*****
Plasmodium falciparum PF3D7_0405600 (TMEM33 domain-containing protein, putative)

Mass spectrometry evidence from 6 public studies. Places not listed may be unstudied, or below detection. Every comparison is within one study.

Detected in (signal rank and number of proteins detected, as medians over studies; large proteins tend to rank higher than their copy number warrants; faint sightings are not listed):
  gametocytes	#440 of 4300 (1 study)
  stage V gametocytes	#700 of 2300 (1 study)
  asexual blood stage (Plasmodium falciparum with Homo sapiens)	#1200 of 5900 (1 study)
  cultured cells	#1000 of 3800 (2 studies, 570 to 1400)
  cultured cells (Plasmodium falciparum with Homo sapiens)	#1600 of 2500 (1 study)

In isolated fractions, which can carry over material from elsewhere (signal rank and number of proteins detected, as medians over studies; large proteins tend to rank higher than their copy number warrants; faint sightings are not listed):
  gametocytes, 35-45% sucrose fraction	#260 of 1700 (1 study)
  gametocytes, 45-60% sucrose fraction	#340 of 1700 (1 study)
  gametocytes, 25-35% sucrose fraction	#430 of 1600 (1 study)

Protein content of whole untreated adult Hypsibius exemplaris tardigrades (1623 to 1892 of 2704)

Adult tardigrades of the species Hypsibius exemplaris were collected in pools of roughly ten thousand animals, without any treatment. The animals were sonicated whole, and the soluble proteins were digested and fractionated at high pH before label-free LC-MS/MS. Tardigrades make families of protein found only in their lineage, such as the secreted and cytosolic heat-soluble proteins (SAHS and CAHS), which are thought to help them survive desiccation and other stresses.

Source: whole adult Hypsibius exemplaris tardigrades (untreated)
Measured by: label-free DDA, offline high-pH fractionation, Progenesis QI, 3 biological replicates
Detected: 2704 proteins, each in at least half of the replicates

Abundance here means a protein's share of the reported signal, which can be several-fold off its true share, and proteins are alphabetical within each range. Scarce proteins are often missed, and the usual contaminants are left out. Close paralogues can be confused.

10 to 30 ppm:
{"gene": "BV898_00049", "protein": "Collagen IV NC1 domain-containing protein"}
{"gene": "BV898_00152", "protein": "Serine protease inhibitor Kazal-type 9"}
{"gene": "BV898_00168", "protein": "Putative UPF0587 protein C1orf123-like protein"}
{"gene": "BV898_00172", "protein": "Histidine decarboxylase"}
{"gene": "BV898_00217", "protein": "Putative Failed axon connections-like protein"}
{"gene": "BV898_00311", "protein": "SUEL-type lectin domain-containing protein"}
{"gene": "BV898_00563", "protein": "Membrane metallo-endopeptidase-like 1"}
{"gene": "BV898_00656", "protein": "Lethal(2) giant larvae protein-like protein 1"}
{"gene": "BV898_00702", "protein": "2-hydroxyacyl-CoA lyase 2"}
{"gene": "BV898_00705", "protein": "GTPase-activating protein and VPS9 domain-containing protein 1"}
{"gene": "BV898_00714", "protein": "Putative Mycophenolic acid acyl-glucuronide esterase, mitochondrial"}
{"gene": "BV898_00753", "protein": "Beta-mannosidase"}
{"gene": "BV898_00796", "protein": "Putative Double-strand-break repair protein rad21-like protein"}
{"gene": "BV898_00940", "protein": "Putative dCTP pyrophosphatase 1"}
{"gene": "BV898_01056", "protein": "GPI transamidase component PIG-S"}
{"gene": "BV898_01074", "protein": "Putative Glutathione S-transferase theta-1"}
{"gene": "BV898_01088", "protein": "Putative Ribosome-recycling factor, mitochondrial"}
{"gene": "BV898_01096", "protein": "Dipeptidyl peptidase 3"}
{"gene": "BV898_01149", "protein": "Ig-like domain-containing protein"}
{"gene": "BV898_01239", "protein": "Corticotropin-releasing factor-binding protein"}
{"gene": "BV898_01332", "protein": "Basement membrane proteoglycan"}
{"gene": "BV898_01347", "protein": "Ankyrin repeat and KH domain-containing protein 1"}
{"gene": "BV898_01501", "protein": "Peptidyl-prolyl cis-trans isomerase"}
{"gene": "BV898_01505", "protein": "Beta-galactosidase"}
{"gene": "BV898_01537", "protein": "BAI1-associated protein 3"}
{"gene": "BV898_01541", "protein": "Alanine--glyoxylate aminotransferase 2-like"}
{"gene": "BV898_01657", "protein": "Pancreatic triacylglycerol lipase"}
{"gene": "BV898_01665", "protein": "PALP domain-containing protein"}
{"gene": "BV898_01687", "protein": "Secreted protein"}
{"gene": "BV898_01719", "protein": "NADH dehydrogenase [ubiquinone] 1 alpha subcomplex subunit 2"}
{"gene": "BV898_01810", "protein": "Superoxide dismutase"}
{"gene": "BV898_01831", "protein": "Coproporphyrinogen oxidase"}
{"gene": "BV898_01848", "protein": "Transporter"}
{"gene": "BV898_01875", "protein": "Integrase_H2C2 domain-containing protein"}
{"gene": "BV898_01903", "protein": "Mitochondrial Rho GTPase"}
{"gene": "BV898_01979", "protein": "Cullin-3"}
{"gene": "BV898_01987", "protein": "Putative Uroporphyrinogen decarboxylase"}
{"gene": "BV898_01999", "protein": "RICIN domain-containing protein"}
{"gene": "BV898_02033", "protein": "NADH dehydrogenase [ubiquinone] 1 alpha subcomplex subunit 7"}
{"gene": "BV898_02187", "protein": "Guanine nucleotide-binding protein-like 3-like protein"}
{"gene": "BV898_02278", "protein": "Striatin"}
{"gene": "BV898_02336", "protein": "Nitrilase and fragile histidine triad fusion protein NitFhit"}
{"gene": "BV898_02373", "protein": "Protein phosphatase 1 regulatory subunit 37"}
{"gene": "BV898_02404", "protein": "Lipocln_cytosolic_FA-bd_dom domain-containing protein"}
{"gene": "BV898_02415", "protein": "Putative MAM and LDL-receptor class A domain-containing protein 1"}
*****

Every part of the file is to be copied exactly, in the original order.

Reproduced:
Plasmodium falciparum PF3D7_0405600 (TMEM33 domain-containing protein, putative)

Mass spectrometry evidence from 6 public studies. Places not listed may be unstudied, or below detection. Every comparison is within one study.

Detected in (signal rank and number of proteins detected, as medians over studies; large proteins tend to rank higher than their copy number warrants; faint sightings are not listed):
  gametocytes	#440 of 4300 (1 study)
  stage V gametocytes	#700 of 2300 (1 study)
  asexual blood stage (Plasmodium falciparum with Homo sapiens)	#1200 of 5900 (1 study)
  cultured cells	#1000 of 3800 (2 studies, 570 to 1400)
  cultured cells (Plasmodium falciparum with Homo sapiens)	#1600 of 2500 (1 study)

In isolated fractions, which can carry over material from elsewhere (signal rank and number of proteins detected, as medians over studies; large proteins tend to rank higher than their copy number warrants; faint sightings are not listed):
  gametocytes, 35-45% sucrose fraction	#260 of 1700 (1 study)
  gametocytes, 45-60% sucrose fraction	#340 of 1700 (1 study)
  gametocytes, 25-35% sucrose fraction	#430 of 1600 (1 study)

Protein content of whole untreated adult Hypsibius exemplaris tardigrades (1623 to 1892 of 2704)

Adult tardigrades of the species Hypsibius exemplaris were collected in pools of roughly ten thousand animals, without any treatment. The animals were sonicated whole, and the soluble proteins were digested and fractionated at high pH before label-free LC-MS/MS. Tardigrades make families of protein found only in their lineage, such as the secreted and cytosolic heat-soluble proteins (SAHS and CAHS), which are thought to help them survive desiccation and other stresses.

Source: whole adult Hypsibius exemplaris tardigrades (untreated)
Measured by: label-free DDA, offline high-pH fractionation, Progenesis QI, 3 biological replicates
Detected: 2704 proteins, each in at least half of the replicates

Abundance here means a protein's share of the reported signal, which can be several-fold off its true share, and proteins are alphabetical within each range. Scarce proteins are often missed, and the usual contaminants are left out. Close paralogues can be confused.

10 to 30 ppm:
{"gene": "BV898_00049", "protein": "Collagen IV NC1 domain-containing protein"}
{"gene": "BV898_00152", "protein": "Serine protease inhibitor Kazal-type 9"}
{"gene": "BV898_00168", "protein": "Putative UPF0587 protein C1orf123-like protein"}
{"gene": "BV898_00172", "protein": "Histidine decarboxylase"}
{"gene": "BV898_00217", "protein": "Putative Failed axon connections-like protein"}
{"gene": "BV898_00311", "protein": "SUEL-type lectin domain-containing protein"}
{"gene": "BV898_00563", "protein": "Membrane metallo-endopeptidase-like 1"}
{"gene": "BV898_00656", "protein": "Lethal(2) giant larvae protein-like protein 1"}
{"gene": "BV898_00702", "protein": "2-hydroxyacyl-CoA lyase 2"}
{"gene": "BV898_00705", "protein": "GTPase-activating protein and VPS9 domain-containing protein 1"}
{"gene": "BV898_00714", "protein": "Putative Mycophenolic acid acyl-glucuronide esterase, mitochondrial"}
{"gene": "BV898_00753", "protein": "Beta-mannosidase"}
{"gene": "BV898_00796", "protein": "Putative Double-strand-break repair protein rad21-like protein"}
{"gene": "BV898_00940", "protein": "Putative dCTP pyrophosphatase 1"}
{"gene": "BV898_01056", "protein": "GPI transamidase component PIG-S"}
{"gene": "BV898_01074", "protein": "Putative Glutathione S-transferase theta-1"}
{"gene": "BV898_01088", "protein": "Putative Ribosome-recycling factor, mitochondrial"}
{"gene": "BV898_01096", "protein": "Dipeptidyl peptidase 3"}
{"gene": "BV898_01149", "protein": "Ig-like domain-containing protein"}
{"gene": "BV898_01239", "protein": "Corticotropin-releasing factor-binding protein"}
{"gene": "BV898_01332", "protein": "Basement membrane proteoglycan"}
{"gene": "BV898_01347", "protein": "Ankyrin repeat and KH domain-containing protein 1"}
{"gene": "BV898_01501", "protein": "Peptidyl-prolyl cis-trans isomerase"}
{"gene": "BV898_01505", "protein": "Beta-galactosidase"}
{"gene": "BV898_01537", "protein": "BAI1-associated protein 3"}
{"gene": "BV898_01541", "protein": "Alanine--glyoxylate aminotransferase 2-like"}
{"gene": "BV898_01657", "protein": "Pancreatic triacylglycerol lipase"}
{"gene": "BV898_01665", "protein": "PALP domain-containing protein"}
{"gene": "BV898_01687", "protein": "Secreted protein"}
{"gene": "BV898_01719", "protein": "NADH dehydrogenase [ubiquinone] 1 alpha subcomplex subunit 2"}
{"gene": "BV898_01810", "protein": "Superoxide dismutase"}
{"gene": "BV898_01831", "protein": "Coproporphyrinogen oxidase"}
{"gene": "BV898_01848", "protein": "Transporter"}
{"gene": "BV898_01875", "protein": "Integrase_H2C2 domain-containing protein"}
{"gene": "BV898_01903", "protein": "Mitochondrial Rho GTPase"}
{"gene": "BV898_01979", "protein": "Cullin-3"}
{"gene": "BV898_01987", "protein": "Putative Uroporphyrinogen decarboxylase"}
{"gene": "BV898_01999", "protein": "RICIN domain-containing protein"}
{"gene": "BV898_02033", "protein": "NADH dehydrogenase [ubiquinone] 1 alpha subcomplex subunit 7"}
{"gene": "BV898_02187", "protein": "Guanine nucleotide-binding protein-like 3-like protein"}
{"gene": "BV898_02278", "protein": "Striatin"}
{"gene": "BV898_02336", "protein": "Nitrilase and fragile histidine triad fusion protein NitFhit"}
{"gene": "BV898_02373", "protein": "Protein phosphatase 1 regulatory subunit 37"}
{"gene": "BV898_02404", "protein": "Lipocln_cytosolic_FA-bd_dom domain-containing protein"}
{"gene": "BV898_02415", "protein": "Putative MAM and LDL-receptor class A domain-containing protein 1"}